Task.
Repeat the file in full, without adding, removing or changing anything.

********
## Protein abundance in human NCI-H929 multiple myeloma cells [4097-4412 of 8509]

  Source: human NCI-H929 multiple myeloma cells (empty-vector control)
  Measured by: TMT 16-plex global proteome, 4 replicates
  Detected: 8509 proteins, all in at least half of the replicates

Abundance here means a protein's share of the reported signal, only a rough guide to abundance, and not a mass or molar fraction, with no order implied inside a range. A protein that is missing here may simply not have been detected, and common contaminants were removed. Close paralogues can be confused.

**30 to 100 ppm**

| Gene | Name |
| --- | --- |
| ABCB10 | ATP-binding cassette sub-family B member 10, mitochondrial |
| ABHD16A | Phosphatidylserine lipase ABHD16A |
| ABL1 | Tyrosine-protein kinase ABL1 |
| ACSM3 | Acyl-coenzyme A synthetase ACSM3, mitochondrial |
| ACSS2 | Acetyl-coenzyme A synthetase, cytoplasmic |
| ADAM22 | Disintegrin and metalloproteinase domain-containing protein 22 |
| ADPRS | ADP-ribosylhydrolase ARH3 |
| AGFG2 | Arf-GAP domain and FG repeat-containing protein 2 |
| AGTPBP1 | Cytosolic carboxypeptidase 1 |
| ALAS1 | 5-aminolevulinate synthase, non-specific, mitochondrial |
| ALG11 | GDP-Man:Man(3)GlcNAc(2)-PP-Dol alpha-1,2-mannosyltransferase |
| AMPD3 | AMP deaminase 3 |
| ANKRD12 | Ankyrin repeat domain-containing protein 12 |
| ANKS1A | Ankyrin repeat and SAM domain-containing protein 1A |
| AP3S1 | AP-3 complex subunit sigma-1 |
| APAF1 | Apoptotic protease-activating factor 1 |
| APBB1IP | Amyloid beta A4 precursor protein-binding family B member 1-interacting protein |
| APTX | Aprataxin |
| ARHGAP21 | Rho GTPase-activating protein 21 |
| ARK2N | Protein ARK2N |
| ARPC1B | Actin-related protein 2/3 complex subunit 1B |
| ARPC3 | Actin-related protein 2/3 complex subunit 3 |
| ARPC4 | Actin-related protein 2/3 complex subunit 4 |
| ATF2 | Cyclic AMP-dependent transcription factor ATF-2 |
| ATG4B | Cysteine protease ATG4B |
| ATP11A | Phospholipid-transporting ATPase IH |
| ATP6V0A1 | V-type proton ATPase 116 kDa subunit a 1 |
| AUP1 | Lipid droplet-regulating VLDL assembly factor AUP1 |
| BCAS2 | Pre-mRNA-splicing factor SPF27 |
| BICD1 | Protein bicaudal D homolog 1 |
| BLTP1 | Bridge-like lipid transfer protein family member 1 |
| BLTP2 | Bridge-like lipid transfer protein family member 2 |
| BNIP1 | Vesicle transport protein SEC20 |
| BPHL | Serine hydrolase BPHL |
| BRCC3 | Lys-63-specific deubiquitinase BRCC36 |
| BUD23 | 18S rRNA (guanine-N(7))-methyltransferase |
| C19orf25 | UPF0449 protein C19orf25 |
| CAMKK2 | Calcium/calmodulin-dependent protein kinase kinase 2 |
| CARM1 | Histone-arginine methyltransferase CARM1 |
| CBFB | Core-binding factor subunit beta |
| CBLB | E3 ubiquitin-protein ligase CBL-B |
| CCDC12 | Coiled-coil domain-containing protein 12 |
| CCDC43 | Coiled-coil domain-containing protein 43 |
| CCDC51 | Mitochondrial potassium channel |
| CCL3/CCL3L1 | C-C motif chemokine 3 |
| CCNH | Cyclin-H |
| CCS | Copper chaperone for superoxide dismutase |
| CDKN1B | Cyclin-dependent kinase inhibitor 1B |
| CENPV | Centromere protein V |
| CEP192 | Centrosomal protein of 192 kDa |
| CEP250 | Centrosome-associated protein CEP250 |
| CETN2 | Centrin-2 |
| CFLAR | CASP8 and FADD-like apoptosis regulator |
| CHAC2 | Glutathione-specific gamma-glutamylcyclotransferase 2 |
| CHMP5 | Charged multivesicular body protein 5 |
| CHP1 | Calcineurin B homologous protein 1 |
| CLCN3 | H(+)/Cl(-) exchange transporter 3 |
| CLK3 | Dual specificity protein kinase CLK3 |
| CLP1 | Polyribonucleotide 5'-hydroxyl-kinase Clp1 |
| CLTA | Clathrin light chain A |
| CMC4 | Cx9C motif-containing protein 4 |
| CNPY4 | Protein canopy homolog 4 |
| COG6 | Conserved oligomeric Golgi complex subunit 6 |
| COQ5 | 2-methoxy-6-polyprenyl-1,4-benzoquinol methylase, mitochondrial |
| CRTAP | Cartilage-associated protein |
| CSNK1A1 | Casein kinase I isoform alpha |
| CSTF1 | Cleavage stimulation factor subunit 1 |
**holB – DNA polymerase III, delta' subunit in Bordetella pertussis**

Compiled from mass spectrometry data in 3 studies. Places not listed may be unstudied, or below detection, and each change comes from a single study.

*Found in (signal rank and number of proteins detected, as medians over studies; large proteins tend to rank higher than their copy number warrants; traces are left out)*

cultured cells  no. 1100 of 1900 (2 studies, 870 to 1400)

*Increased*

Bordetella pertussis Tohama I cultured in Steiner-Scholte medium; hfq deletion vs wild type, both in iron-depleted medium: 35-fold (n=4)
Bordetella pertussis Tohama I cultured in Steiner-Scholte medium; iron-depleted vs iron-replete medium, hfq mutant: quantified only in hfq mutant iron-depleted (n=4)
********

## Protein abundance in human NCI-H929 multiple myeloma cells [4097-4412 of 8509]

  Source: human NCI-H929 multiple myeloma cells (empty-vector control)
  Measured by: TMT 16-plex global proteome, 4 replicates
  Detected: 8509 proteins, all in at least half of the replicates

Abundance here means a protein's share of the reported signal, only a rough guide to abundance, and not a mass or molar fraction, with no order implied inside a range. A protein that is missing here may simply not have been detected, and common contaminants were removed. Close paralogues can be confused.

**30 to 100 ppm**

| Gene | Name |
| --- | --- |
| ABCB10 | ATP-binding cassette sub-family B member 10, mitochondrial |
| ABHD16A | Phosphatidylserine lipase ABHD16A |
| ABL1 | Tyrosine-protein kinase ABL1 |
| ACSM3 | Acyl-coenzyme A synthetase ACSM3, mitochondrial |
| ACSS2 | Acetyl-coenzyme A synthetase, cytoplasmic |
| ADAM22 | Disintegrin and metalloproteinase domain-containing protein 22 |
| ADPRS | ADP-ribosylhydrolase ARH3 |
| AGFG2 | Arf-GAP domain and FG repeat-containing protein 2 |
| AGTPBP1 | Cytosolic carboxypeptidase 1 |
| ALAS1 | 5-aminolevulinate synthase, non-specific, mitochondrial |
| ALG11 | GDP-Man:Man(3)GlcNAc(2)-PP-Dol alpha-1,2-mannosyltransferase |
| AMPD3 | AMP deaminase 3 |
| ANKRD12 | Ankyrin repeat domain-containing protein 12 |
| ANKS1A | Ankyrin repeat and SAM domain-containing protein 1A |
| AP3S1 | AP-3 complex subunit sigma-1 |
| APAF1 | Apoptotic protease-activating factor 1 |
| APBB1IP | Amyloid beta A4 precursor protein-binding family B member 1-interacting protein |
| APTX | Aprataxin |
| ARHGAP21 | Rho GTPase-activating protein 21 |
| ARK2N | Protein ARK2N |
| ARPC1B | Actin-related protein 2/3 complex subunit 1B |
| ARPC3 | Actin-related protein 2/3 complex subunit 3 |
| ARPC4 | Actin-related protein 2/3 complex subunit 4 |
| ATF2 | Cyclic AMP-dependent transcription factor ATF-2 |
| ATG4B | Cysteine protease ATG4B |
| ATP11A | Phospholipid-transporting ATPase IH |
| ATP6V0A1 | V-type proton ATPase 116 kDa subunit a 1 |
| AUP1 | Lipid droplet-regulating VLDL assembly factor AUP1 |
| BCAS2 | Pre-mRNA-splicing factor SPF27 |
| BICD1 | Protein bicaudal D homolog 1 |
| BLTP1 | Bridge-like lipid transfer protein family member 1 |
| BLTP2 | Bridge-like lipid transfer protein family member 2 |
| BNIP1 | Vesicle transport protein SEC20 |
| BPHL | Serine hydrolase BPHL |
| BRCC3 | Lys-63-specific deubiquitinase BRCC36 |
| BUD23 | 18S rRNA (guanine-N(7))-methyltransferase |
| C19orf25 | UPF0449 protein C19orf25 |
| CAMKK2 | Calcium/calmodulin-dependent protein kinase kinase 2 |
| CARM1 | Histone-arginine methyltransferase CARM1 |
| CBFB | Core-binding factor subunit beta |
| CBLB | E3 ubiquitin-protein ligase CBL-B |
| CCDC12 | Coiled-coil domain-containing protein 12 |
| CCDC43 | Coiled-coil domain-containing protein 43 |
| CCDC51 | Mitochondrial potassium channel |
| CCL3/CCL3L1 | C-C motif chemokine 3 |
| CCNH | Cyclin-H |
| CCS | Copper chaperone for superoxide dismutase |
| CDKN1B | Cyclin-dependent kinase inhibitor 1B |
| CENPV | Centromere protein V |
| CEP192 | Centrosomal protein of 192 kDa |
| CEP250 | Centrosome-associated protein CEP250 |
| CETN2 | Centrin-2 |
| CFLAR | CASP8 and FADD-like apoptosis regulator |
| CHAC2 | Glutathione-specific gamma-glutamylcyclotransferase 2 |
| CHMP5 | Charged multivesicular body protein 5 |
| CHP1 | Calcineurin B homologous protein 1 |
| CLCN3 | H(+)/Cl(-) exchange transporter 3 |
| CLK3 | Dual specificity protein kinase CLK3 |
| CLP1 | Polyribonucleotide 5'-hydroxyl-kinase Clp1 |
| CLTA | Clathrin light chain A |
| CMC4 | Cx9C motif-containing protein 4 |
| CNPY4 | Protein canopy homolog 4 |
| COG6 | Conserved oligomeric Golgi complex subunit 6 |
| COQ5 | 2-methoxy-6-polyprenyl-1,4-benzoquinol methylase, mitochondrial |
| CRTAP | Cartilage-associated protein |
| CSNK1A1 | Casein kinase I isoform alpha |
| CSTF1 | Cleavage stimulation factor subunit 1 |
**holB – DNA polymerase III, delta' subunit in Bordetella pertussis**

Compiled from mass spectrometry data in 3 studies. Places not listed may be unstudied, or below detection, and each change comes from a single study.

*Found in (signal rank and number of proteins detected, as medians over studies; large proteins tend to rank higher than their copy number warrants; traces are left out)*

cultured cells  no. 1100 of 1900 (2 studies, 870 to 1400)

*Increased*

Bordetella pertussis Tohama I cultured in Steiner-Scholte medium; hfq deletion vs wild type, both in iron-depleted medium: 35-fold (n=4)
Bordetella pertussis Tohama I cultured in Steiner-Scholte medium; iron-depleted vs iron-replete medium, hfq mutant: quantified only in hfq mutant iron-depleted (n=4)